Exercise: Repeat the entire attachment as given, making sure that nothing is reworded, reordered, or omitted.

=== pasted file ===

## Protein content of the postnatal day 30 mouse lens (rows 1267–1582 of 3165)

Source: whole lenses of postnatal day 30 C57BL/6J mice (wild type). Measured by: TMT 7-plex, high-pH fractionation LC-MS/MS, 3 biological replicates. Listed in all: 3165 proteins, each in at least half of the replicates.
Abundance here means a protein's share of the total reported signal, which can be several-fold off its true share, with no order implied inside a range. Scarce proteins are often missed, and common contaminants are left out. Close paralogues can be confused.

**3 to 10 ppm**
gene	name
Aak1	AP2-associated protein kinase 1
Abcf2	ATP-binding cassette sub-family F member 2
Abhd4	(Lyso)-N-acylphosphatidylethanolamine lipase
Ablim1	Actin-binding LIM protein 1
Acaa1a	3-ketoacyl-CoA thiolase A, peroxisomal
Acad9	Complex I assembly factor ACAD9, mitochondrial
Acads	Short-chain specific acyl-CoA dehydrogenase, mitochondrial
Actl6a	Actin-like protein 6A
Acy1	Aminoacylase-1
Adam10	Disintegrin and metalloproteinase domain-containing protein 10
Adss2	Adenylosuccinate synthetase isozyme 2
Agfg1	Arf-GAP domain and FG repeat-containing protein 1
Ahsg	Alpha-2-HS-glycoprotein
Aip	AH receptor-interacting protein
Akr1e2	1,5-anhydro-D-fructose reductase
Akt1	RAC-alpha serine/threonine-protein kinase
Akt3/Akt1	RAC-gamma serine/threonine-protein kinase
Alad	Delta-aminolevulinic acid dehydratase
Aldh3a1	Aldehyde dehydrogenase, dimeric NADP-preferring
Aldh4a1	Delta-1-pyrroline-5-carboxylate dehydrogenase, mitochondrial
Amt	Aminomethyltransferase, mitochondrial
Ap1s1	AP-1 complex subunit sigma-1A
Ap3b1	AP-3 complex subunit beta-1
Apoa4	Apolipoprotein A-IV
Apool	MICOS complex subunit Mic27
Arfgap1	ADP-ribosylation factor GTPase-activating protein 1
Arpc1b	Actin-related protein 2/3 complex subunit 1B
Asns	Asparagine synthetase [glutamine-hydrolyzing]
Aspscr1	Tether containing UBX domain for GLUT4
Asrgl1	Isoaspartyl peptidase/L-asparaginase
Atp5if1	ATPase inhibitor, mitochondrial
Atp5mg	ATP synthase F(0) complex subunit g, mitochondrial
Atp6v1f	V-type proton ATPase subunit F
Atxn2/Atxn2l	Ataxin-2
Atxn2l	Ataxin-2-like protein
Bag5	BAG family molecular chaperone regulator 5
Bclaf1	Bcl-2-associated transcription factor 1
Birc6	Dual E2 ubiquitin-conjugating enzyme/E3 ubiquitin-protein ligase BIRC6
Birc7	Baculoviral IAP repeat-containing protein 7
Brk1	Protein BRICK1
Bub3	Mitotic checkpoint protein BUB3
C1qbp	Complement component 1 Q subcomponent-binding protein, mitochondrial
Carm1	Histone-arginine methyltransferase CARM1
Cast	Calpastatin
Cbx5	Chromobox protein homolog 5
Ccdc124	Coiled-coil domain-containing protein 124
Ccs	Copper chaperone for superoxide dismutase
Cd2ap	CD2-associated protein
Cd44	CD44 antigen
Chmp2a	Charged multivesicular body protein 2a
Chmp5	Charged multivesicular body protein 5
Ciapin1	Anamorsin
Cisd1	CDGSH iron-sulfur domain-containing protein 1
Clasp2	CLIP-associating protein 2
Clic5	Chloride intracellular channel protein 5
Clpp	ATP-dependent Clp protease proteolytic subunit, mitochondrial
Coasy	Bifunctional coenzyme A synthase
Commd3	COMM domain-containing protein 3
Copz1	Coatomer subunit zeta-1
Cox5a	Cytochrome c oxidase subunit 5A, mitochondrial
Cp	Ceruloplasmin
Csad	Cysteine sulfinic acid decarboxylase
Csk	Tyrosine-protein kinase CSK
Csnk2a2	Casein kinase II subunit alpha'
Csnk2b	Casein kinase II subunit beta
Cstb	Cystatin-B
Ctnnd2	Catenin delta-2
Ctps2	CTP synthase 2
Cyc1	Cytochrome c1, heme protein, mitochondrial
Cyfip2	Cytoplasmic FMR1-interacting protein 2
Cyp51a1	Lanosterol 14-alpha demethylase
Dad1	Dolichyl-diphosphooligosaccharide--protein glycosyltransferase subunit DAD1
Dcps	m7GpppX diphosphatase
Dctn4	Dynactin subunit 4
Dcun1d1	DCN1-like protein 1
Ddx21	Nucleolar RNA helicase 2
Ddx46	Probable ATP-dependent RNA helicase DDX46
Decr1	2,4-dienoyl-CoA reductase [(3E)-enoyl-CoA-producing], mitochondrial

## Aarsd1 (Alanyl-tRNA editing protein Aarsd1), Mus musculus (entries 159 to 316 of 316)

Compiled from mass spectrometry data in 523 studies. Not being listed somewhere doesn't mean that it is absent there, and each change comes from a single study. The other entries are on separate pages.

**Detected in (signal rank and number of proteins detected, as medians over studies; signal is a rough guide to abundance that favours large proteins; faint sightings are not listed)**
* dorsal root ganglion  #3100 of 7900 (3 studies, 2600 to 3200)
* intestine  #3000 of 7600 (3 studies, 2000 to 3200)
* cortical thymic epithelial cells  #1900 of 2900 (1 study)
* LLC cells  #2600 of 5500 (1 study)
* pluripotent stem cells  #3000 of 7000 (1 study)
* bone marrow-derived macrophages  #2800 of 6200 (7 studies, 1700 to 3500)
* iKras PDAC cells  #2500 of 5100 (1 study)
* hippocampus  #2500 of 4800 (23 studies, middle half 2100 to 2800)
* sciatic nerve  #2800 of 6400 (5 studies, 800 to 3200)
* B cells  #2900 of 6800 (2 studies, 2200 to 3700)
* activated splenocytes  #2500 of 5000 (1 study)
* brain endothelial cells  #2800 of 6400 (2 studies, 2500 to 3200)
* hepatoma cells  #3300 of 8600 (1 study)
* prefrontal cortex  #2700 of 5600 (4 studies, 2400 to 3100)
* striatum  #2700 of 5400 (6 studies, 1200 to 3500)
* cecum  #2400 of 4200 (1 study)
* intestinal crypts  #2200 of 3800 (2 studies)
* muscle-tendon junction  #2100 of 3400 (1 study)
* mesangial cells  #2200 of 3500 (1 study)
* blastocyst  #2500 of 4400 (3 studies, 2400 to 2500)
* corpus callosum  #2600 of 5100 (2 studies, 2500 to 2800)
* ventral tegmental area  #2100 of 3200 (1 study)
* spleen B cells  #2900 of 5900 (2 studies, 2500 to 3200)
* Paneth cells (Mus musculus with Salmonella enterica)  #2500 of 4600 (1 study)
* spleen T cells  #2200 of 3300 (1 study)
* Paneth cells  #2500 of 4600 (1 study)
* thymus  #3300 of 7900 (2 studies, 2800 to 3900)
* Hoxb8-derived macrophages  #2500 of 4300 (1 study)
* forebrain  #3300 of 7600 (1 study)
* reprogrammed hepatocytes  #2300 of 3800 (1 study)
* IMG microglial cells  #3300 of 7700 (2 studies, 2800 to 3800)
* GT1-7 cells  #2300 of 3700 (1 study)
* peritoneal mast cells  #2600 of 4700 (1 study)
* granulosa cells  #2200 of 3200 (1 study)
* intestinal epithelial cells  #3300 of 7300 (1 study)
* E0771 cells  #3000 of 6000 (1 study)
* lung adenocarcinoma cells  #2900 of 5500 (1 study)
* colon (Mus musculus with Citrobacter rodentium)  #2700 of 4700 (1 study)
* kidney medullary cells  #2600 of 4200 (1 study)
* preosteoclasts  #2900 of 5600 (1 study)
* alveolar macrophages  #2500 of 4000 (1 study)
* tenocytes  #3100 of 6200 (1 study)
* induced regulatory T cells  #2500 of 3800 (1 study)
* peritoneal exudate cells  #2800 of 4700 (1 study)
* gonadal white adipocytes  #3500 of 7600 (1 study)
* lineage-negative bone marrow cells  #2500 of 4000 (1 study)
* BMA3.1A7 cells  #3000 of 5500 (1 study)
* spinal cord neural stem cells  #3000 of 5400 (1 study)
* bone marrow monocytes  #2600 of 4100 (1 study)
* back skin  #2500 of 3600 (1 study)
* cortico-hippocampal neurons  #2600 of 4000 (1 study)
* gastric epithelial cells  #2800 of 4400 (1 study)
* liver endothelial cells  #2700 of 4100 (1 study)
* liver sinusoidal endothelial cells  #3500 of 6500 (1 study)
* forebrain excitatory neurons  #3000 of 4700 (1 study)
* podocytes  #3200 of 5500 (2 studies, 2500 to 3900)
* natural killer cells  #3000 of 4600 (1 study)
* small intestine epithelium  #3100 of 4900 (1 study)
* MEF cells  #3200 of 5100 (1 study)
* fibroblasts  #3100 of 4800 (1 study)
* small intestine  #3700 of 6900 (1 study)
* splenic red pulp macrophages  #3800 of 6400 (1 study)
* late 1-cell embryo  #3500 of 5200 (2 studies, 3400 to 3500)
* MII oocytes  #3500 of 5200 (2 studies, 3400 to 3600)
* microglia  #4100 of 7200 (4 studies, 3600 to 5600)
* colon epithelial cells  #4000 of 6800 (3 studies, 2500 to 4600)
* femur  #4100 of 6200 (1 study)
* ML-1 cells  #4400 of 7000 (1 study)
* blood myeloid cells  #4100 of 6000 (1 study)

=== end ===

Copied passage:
## Protein content of the postnatal day 30 mouse lens (rows 1267–1582 of 3165)

Source: whole lenses of postnatal day 30 C57BL/6J mice (wild type). Measured by: TMT 7-plex, high-pH fractionation LC-MS/MS, 3 biological replicates. Listed in all: 3165 proteins, each in at least half of the replicates.
Abundance here means a protein's share of the total reported signal, which can be several-fold off its true share, with no order implied inside a range. Scarce proteins are often missed, and common contaminants are left out. Close paralogues can be confused.

**3 to 10 ppm**
gene	name
Aak1	AP2-associated protein kinase 1
Abcf2	ATP-binding cassette sub-family F member 2
Abhd4	(Lyso)-N-acylphosphatidylethanolamine lipase
Ablim1	Actin-binding LIM protein 1
Acaa1a	3-ketoacyl-CoA thiolase A, peroxisomal
Acad9	Complex I assembly factor ACAD9, mitochondrial
Acads	Short-chain specific acyl-CoA dehydrogenase, mitochondrial
Actl6a	Actin-like protein 6A
Acy1	Aminoacylase-1
Adam10	Disintegrin and metalloproteinase domain-containing protein 10
Adss2	Adenylosuccinate synthetase isozyme 2
Agfg1	Arf-GAP domain and FG repeat-containing protein 1
Ahsg	Alpha-2-HS-glycoprotein
Aip	AH receptor-interacting protein
Akr1e2	1,5-anhydro-D-fructose reductase
Akt1	RAC-alpha serine/threonine-protein kinase
Akt3/Akt1	RAC-gamma serine/threonine-protein kinase
Alad	Delta-aminolevulinic acid dehydratase
Aldh3a1	Aldehyde dehydrogenase, dimeric NADP-preferring
Aldh4a1	Delta-1-pyrroline-5-carboxylate dehydrogenase, mitochondrial
Amt	Aminomethyltransferase, mitochondrial
Ap1s1	AP-1 complex subunit sigma-1A
Ap3b1	AP-3 complex subunit beta-1
Apoa4	Apolipoprotein A-IV
Apool	MICOS complex subunit Mic27
Arfgap1	ADP-ribosylation factor GTPase-activating protein 1
Arpc1b	Actin-related protein 2/3 complex subunit 1B
Asns	Asparagine synthetase [glutamine-hydrolyzing]
Aspscr1	Tether containing UBX domain for GLUT4
Asrgl1	Isoaspartyl peptidase/L-asparaginase
Atp5if1	ATPase inhibitor, mitochondrial
Atp5mg	ATP synthase F(0) complex subunit g, mitochondrial
Atp6v1f	V-type proton ATPase subunit F
Atxn2/Atxn2l	Ataxin-2
Atxn2l	Ataxin-2-like protein
Bag5	BAG family molecular chaperone regulator 5
Bclaf1	Bcl-2-associated transcription factor 1
Birc6	Dual E2 ubiquitin-conjugating enzyme/E3 ubiquitin-protein ligase BIRC6
Birc7	Baculoviral IAP repeat-containing protein 7
Brk1	Protein BRICK1
Bub3	Mitotic checkpoint protein BUB3
C1qbp	Complement component 1 Q subcomponent-binding protein, mitochondrial
Carm1	Histone-arginine methyltransferase CARM1
Cast	Calpastatin
Cbx5	Chromobox protein homolog 5
Ccdc124	Coiled-coil domain-containing protein 124
Ccs	Copper chaperone for superoxide dismutase
Cd2ap	CD2-associated protein
Cd44	CD44 antigen
Chmp2a	Charged multivesicular body protein 2a
Chmp5	Charged multivesicular body protein 5
Ciapin1	Anamorsin
Cisd1	CDGSH iron-sulfur domain-containing protein 1
Clasp2	CLIP-associating protein 2
Clic5	Chloride intracellular channel protein 5
Clpp	ATP-dependent Clp protease proteolytic subunit, mitochondrial
Coasy	Bifunctional coenzyme A synthase
Commd3	COMM domain-containing protein 3
Copz1	Coatomer subunit zeta-1
Cox5a	Cytochrome c oxidase subunit 5A, mitochondrial
Cp	Ceruloplasmin
Csad	Cysteine sulfinic acid decarboxylase
Csk	Tyrosine-protein kinase CSK
Csnk2a2	Casein kinase II subunit alpha'
Csnk2b	Casein kinase II subunit beta
Cstb	Cystatin-B
Ctnnd2	Catenin delta-2
Ctps2	CTP synthase 2
Cyc1	Cytochrome c1, heme protein, mitochondrial
Cyfip2	Cytoplasmic FMR1-interacting protein 2
Cyp51a1	Lanosterol 14-alpha demethylase
Dad1	Dolichyl-diphosphooligosaccharide--protein glycosyltransferase subunit DAD1
Dcps	m7GpppX diphosphatase
Dctn4	Dynactin subunit 4
Dcun1d1	DCN1-like protein 1
Ddx21	Nucleolar RNA helicase 2
Ddx46	Probable ATP-dependent RNA helicase DDX46
Decr1	2,4-dienoyl-CoA reductase [(3E)-enoyl-CoA-producing], mitochondrial

## Aarsd1 (Alanyl-tRNA editing protein Aarsd1), Mus musculus (entries 159 to 316 of 316)

Compiled from mass spectrometry data in 523 studies. Not being listed somewhere doesn't mean that it is absent there, and each change comes from a single study. The other entries are on separate pages.

**Detected in (signal rank and number of proteins detected, as medians over studies; signal is a rough guide to abundance that favours large proteins; faint sightings are not listed)**
* dorsal root ganglion  #3100 of 7900 (3 studies, 2600 to 3200)
* intestine  #3000 of 7600 (3 studies, 2000 to 3200)
* cortical thymic epithelial cells  #1900 of 2900 (1 study)
* LLC cells  #2600 of 5500 (1 study)
* pluripotent stem cells  #3000 of 7000 (1 study)
* bone marrow-derived macrophages  #2800 of 6200 (7 studies, 1700 to 3500)
* iKras PDAC cells  #2500 of 5100 (1 study)
* hippocampus  #2500 of 4800 (23 studies, middle half 2100 to 2800)
* sciatic nerve  #2800 of 6400 (5 studies, 800 to 3200)
* B cells  #2900 of 6800 (2 studies, 2200 to 3700)
* activated splenocytes  #2500 of 5000 (1 study)
* brain endothelial cells  #2800 of 6400 (2 studies, 2500 to 3200)
* hepatoma cells  #3300 of 8600 (1 study)
* prefrontal cortex  #2700 of 5600 (4 studies, 2400 to 3100)
* striatum  #2700 of 5400 (6 studies, 1200 to 3500)
* cecum  #2400 of 4200 (1 study)
* intestinal crypts  #2200 of 3800 (2 studies)
* muscle-tendon junction  #2100 of 3400 (1 study)
* mesangial cells  #2200 of 3500 (1 study)
* blastocyst  #2500 of 4400 (3 studies, 2400 to 2500)
* corpus callosum  #2600 of 5100 (2 studies, 2500 to 2800)
* ventral tegmental area  #2100 of 3200 (1 study)
* spleen B cells  #2900 of 5900 (2 studies, 2500 to 3200)
* Paneth cells (Mus musculus with Salmonella enterica)  #2500 of 4600 (1 study)
* spleen T cells  #2200 of 3300 (1 study)
* Paneth cells  #2500 of 4600 (1 study)
* thymus  #3300 of 7900 (2 studies, 2800 to 3900)
* Hoxb8-derived macrophages  #2500 of 4300 (1 study)
* forebrain  #3300 of 7600 (1 study)
* reprogrammed hepatocytes  #2300 of 3800 (1 study)
* IMG microglial cells  #3300 of 7700 (2 studies, 2800 to 3800)
* GT1-7 cells  #2300 of 3700 (1 study)
* peritoneal mast cells  #2600 of 4700 (1 study)
* granulosa cells  #2200 of 3200 (1 study)
* intestinal epithelial cells  #3300 of 7300 (1 study)
* E0771 cells  #3000 of 6000 (1 study)
* lung adenocarcinoma cells  #2900 of 5500 (1 study)
* colon (Mus musculus with Citrobacter rodentium)  #2700 of 4700 (1 study)
* kidney medullary cells  #2600 of 4200 (1 study)
* preosteoclasts  #2900 of 5600 (1 study)
* alveolar macrophages  #2500 of 4000 (1 study)
* tenocytes  #3100 of 6200 (1 study)
* induced regulatory T cells  #2500 of 3800 (1 study)
* peritoneal exudate cells  #2800 of 4700 (1 study)
* gonadal white adipocytes  #3500 of 7600 (1 study)
* lineage-negative bone marrow cells  #2500 of 4000 (1 study)
* BMA3.1A7 cells  #3000 of 5500 (1 study)
* spinal cord neural stem cells  #3000 of 5400 (1 study)
* bone marrow monocytes  #2600 of 4100 (1 study)
* back skin  #2500 of 3600 (1 study)
* cortico-hippocampal neurons  #2600 of 4000 (1 study)
* gastric epithelial cells  #2800 of 4400 (1 study)
* liver endothelial cells  #2700 of 4100 (1 study)
* liver sinusoidal endothelial cells  #3500 of 6500 (1 study)
* forebrain excitatory neurons  #3000 of 4700 (1 study)
* podocytes  #3200 of 5500 (2 studies, 2500 to 3900)
* natural killer cells  #3000 of 4600 (1 study)
* small intestine epithelium  #3100 of 4900 (1 study)
* MEF cells  #3200 of 5100 (1 study)
* fibroblasts  #3100 of 4800 (1 study)
* small intestine  #3700 of 6900 (1 study)
* splenic red pulp macrophages  #3800 of 6400 (1 study)
* late 1-cell embryo  #3500 of 5200 (2 studies, 3400 to 3500)
* MII oocytes  #3500 of 5200 (2 studies, 3400 to 3600)
* microglia  #4100 of 7200 (4 studies, 3600 to 5600)
* colon epithelial cells  #4000 of 6800 (3 studies, 2500 to 4600)
* femur  #4100 of 6200 (1 study)
* ML-1 cells  #4400 of 7000 (1 study)
* blood myeloid cells  #4100 of 6000 (1 study)